Disruption of friendship which has ceased to be either uplifting or profitable is thus encouraged. Brotherhood, on the other hand, involves inequality. Analects IX, In their article, the Gallins stress that sworn brotherhood is normally undertaken by a group of status equals, and my cases agree with this. It is intriguing therefore to note that by changing the relationship from one of friendship to one of brotherhood, one is theoretically changing it from a relationship of equlity to one of hierarchy.

The older or eldest friend becomes First Brother, and the rest are numbered after him in chronological order of birth. Although usually ignored in practice, the theoretical rule is that first brother's opinion is normally to prevail; he is to be given precedence in passing through doors, sitting at tables, and etc. Kinship terms, among sworn brothers as among ordinary brothers, signal these distinctions at every turn, and their salience is witnessed also by the fact that every sworn sibling I have interviewed could easily tell me the ordering of the sibling set.

In theory the younger brother owes his elder brother obedience and, eventually, nurture. Within limits, this means that it is the elder brother's will which is to prevail in the event of disagreement, though of course the younger brother may be able to argue persuasively enough to bring his senior around to his point of view. Among sworn siblings, as among natural siblings, this hierarchical ordering is self-conscious but weak.

Can it then have any effect upon the longevity of sworn siblings' relationships? A particularly interesting paper by Eugene Anderson on "Some Chinese Methods of Dealing with Crowding" provides a very useful perspective on hierarchy that we can apply quite well in the present case. Anderson argues p. Sworn brotherhood establishes the convention that one "brother's" opinion is superior to the opinion of another "brother," and the same mechanism for avoiding conflict that Anderson argues helps allow Chinese to live in crowded conditions without serious mishap assures the group of sworn brothers that they will have fewer serious arguments.

To the extent that arguments lead to estrangement and that fraternal hierarchy, however muted, helps to avoid arguments or reduces their intensity, establishing a pact of sworn brotherhood contributes to the longevity of good relations among the participants. In practice, so far as I can tell, this hierarchical principal, although strongly in focus in describing the general theory of brotherhood, sworn or natural, is seldom very prominent in actual dispute settlement.

Unlike subordination to a father, subordination to an elder brother seems to be only rarely a basis for action, despite its being marked in differentiated terms of address and reference. The difference between close friends and close brothers is slight as far as the overt hierarchical quality of their daily interaction is concerned. The point is, however, that there is potential for dispute resolution that would not exist for a pair of friends. The fact that the ideology of hierarchy is shared and is continuously being marked in speech and etiquette means that it is available for appeal when disagreements do not seem to be resolvable in other ways, that it is a rhetorical resource that friendship lacks and sworn brotherhood possesses.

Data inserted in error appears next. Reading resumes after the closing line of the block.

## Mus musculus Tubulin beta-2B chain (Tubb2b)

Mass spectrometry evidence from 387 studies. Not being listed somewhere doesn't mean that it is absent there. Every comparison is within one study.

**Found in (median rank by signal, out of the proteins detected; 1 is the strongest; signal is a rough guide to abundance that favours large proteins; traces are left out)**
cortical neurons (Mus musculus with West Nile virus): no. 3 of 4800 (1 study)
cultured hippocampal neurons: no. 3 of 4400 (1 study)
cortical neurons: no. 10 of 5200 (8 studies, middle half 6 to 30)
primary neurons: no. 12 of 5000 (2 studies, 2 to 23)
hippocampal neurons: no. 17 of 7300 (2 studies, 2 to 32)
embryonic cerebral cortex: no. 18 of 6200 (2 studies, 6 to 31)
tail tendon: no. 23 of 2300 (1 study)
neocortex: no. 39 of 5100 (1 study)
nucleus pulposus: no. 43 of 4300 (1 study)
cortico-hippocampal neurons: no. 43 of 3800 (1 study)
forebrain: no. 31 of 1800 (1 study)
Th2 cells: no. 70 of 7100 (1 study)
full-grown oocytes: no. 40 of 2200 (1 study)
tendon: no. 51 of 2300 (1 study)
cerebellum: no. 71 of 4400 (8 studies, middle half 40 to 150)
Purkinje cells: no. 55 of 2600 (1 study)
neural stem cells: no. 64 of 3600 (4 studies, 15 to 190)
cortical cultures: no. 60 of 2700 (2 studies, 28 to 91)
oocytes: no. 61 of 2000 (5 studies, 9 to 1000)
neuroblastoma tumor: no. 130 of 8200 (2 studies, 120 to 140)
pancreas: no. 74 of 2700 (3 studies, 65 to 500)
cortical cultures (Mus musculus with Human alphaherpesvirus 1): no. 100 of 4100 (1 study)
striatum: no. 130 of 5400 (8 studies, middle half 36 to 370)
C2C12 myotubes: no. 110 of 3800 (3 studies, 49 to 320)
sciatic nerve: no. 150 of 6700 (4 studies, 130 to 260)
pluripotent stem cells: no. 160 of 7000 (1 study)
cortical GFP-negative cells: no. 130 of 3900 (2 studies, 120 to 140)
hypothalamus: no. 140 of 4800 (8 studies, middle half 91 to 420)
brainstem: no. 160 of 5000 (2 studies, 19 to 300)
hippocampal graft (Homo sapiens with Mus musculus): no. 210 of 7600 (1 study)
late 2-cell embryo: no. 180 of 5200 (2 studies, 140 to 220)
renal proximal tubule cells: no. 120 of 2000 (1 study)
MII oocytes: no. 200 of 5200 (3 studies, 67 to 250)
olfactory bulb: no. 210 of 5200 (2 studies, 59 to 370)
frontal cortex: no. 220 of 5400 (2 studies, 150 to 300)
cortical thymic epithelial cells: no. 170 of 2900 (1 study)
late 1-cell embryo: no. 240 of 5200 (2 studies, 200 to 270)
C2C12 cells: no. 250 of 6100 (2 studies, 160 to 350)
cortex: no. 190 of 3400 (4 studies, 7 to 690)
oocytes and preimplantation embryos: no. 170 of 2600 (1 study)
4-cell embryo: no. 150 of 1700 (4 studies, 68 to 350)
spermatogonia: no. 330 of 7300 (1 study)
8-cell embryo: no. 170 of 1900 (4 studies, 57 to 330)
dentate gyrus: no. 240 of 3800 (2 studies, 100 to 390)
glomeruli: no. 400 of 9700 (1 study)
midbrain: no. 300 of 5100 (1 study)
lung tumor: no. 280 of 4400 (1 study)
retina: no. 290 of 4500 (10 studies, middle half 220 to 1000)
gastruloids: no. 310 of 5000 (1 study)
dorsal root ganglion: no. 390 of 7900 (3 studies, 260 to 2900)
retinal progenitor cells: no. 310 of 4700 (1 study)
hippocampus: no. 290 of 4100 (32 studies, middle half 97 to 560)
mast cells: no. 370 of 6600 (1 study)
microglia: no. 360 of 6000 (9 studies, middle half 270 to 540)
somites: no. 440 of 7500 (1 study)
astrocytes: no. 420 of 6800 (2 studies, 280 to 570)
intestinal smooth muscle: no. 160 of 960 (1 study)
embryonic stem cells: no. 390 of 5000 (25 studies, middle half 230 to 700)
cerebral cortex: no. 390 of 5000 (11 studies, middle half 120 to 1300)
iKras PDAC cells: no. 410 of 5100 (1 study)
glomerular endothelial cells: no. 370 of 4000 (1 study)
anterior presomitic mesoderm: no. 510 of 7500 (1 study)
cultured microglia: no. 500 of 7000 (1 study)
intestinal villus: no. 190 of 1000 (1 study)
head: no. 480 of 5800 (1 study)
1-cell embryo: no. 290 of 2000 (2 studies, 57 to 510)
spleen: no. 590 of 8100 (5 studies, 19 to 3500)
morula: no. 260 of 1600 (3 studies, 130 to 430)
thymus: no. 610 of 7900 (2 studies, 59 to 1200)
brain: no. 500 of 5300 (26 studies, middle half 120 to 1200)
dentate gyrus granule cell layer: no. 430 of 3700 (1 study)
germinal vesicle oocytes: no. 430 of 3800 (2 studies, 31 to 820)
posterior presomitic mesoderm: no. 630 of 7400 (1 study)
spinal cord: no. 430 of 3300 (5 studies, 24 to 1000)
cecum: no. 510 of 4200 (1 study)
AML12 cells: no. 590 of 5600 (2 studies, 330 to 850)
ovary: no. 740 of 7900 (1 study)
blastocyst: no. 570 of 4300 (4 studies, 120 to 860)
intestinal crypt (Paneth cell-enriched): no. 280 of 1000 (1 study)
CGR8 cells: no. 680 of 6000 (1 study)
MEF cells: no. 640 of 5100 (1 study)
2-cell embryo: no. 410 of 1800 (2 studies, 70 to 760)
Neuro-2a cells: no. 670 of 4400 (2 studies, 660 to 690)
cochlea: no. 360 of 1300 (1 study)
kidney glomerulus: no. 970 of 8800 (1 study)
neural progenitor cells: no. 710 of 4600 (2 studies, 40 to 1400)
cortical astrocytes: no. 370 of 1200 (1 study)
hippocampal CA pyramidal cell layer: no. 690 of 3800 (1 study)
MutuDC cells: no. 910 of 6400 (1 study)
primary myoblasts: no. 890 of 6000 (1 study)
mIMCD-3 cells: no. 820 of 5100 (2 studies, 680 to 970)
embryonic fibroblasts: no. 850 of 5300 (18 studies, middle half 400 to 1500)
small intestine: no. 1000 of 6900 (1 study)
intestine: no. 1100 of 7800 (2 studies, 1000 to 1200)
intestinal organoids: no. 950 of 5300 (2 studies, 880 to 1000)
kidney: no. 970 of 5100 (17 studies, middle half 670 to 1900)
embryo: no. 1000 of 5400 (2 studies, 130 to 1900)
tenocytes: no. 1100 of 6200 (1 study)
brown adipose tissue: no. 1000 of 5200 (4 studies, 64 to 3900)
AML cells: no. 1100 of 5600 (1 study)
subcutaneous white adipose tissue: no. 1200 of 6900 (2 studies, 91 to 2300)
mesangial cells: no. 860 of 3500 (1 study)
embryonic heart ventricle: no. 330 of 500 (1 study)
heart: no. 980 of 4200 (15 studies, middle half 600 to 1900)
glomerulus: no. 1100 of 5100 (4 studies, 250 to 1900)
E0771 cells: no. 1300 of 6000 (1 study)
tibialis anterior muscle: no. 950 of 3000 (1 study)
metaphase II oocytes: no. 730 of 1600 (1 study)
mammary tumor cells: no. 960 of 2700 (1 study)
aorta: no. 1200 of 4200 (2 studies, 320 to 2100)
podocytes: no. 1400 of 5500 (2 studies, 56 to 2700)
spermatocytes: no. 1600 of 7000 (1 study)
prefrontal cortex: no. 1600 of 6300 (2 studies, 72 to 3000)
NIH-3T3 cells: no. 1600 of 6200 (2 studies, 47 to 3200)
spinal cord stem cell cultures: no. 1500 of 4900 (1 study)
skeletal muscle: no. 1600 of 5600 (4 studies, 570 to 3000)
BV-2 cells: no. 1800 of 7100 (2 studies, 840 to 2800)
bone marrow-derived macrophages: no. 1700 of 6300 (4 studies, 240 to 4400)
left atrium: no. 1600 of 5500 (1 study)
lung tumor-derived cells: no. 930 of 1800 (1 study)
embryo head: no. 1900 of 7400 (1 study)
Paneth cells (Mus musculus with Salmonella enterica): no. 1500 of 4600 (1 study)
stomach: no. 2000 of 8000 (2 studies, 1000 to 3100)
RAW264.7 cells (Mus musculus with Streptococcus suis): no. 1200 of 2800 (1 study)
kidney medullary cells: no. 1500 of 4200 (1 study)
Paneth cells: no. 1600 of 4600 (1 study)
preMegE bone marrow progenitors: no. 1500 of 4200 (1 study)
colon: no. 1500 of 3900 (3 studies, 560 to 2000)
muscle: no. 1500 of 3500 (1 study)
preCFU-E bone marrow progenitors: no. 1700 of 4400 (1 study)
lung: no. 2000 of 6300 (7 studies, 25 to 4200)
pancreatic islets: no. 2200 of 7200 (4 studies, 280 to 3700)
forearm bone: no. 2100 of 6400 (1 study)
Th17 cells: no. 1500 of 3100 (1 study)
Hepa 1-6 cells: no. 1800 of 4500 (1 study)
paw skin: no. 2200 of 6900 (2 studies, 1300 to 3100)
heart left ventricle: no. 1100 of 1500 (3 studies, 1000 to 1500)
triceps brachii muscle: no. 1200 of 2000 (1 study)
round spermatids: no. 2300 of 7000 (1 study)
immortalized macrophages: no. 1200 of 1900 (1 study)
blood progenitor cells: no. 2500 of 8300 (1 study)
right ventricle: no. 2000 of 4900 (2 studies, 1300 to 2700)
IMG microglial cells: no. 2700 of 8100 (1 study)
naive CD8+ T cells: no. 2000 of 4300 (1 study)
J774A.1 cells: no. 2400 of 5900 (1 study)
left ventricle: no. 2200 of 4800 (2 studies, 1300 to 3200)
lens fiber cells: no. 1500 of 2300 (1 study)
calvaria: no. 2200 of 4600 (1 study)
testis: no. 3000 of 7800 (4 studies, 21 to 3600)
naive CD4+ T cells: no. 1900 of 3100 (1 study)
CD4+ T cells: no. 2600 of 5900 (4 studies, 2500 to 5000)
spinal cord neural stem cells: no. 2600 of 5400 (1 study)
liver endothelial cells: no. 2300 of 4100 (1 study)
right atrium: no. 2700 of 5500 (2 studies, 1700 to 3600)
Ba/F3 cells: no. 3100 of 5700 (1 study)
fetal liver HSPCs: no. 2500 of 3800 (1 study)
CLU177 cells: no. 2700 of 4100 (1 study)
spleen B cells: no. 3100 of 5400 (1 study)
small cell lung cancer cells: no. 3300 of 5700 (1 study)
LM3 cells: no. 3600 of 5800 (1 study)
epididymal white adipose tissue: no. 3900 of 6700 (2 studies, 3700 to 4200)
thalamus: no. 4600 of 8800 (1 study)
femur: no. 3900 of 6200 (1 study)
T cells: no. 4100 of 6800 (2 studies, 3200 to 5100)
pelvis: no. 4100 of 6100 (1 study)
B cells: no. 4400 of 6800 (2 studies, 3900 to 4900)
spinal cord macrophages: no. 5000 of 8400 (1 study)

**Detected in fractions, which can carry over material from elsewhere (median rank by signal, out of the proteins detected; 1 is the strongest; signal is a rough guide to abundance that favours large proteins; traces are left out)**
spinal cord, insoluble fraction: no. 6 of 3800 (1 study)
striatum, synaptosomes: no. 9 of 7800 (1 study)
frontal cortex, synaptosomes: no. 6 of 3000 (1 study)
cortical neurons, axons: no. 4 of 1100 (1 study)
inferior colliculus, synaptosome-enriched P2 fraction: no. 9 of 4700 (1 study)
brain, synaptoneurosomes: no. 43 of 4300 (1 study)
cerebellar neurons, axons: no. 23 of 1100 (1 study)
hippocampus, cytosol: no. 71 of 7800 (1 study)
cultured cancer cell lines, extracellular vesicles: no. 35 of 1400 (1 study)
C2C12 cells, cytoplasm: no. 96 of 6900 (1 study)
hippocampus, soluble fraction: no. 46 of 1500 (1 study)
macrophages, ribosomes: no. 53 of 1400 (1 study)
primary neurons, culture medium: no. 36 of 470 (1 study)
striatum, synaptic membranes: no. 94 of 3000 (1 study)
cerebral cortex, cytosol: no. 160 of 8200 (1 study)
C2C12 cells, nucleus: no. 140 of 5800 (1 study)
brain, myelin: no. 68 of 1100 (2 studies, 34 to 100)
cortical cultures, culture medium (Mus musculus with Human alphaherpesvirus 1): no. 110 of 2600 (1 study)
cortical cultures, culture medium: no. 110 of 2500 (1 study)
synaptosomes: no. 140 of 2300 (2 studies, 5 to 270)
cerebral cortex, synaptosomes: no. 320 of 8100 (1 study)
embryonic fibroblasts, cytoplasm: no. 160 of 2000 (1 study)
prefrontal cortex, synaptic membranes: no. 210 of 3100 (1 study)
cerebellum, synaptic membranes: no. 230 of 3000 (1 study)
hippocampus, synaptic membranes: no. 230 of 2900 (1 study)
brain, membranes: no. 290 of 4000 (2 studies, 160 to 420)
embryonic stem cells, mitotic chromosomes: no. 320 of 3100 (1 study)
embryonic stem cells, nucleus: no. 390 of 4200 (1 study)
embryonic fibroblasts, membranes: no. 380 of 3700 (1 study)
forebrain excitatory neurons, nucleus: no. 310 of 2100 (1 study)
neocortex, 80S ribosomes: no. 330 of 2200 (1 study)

If all else were equal-and it is not-this would still give sworn brotherhood a slight competitive advantage over friendship alone as a long-lasting relationship. Footnote 6. Traditional China was in many ways a society dominated by hierarchy. Not only were kinship positions ranked, but hierarchy dominated most other institutions from the civil service system to the supernatural realms and religious orders.

Given this strong and positive emphasis upon the idea of hierarchy itself, there is a possibility that many or most Chinese feel more comfortable in a hierarchical relationship to another person than in a relationship of equality. I lack the clinical evidence necessary to sustain an argument on this point, but it suggests the intriguing possibility that there may be limits to the potential intimacy of a relationship between equals such that, as friends become more and more intimate, certain strains begin to be felt which can be resolved only by shifting to a hierarchical pattern of interaction.

If this is so, then psychological pressures entirely congruent with the cultural and economic ones just discussed make a hierarchizing device such as sworn brotherhood the more inevitable in China. Families of sworn brothers. There is yet another way in which sworn brotherhood represents a bond of greater durability than the bond of friendship. Sworn brothers assume an obligation towards the family members of their fictive brethren.

Informants uniformly stress this, putting particular emphasis upon the formal symbols of this wider set of obligations: kinterms, wearing mourning garb, contributing money at marriages and the like. We called our sworn brothers' parents by the same terms our sworn brothers used, and if the parent of a sworn brother dies, then the rest of us sworn brothers must wear hemp and mourn. Further, when a sworn brother's child got married, we were to give a "red package" [of money], the same as one must give in the case of "real" brothers.

If the father or mother of a sworn brother should die, we were to wear hemp and mourn. It is important to maintain a degree of skepticism about the claim that kinship terms are extended identically to their usage in natural kinship. The Hokkien terms a-chek and so on are used also with close friends of one's parents, and their use in sworn brotherhood relationships does not distinguish sworn brotherhood from close friendship very clearly.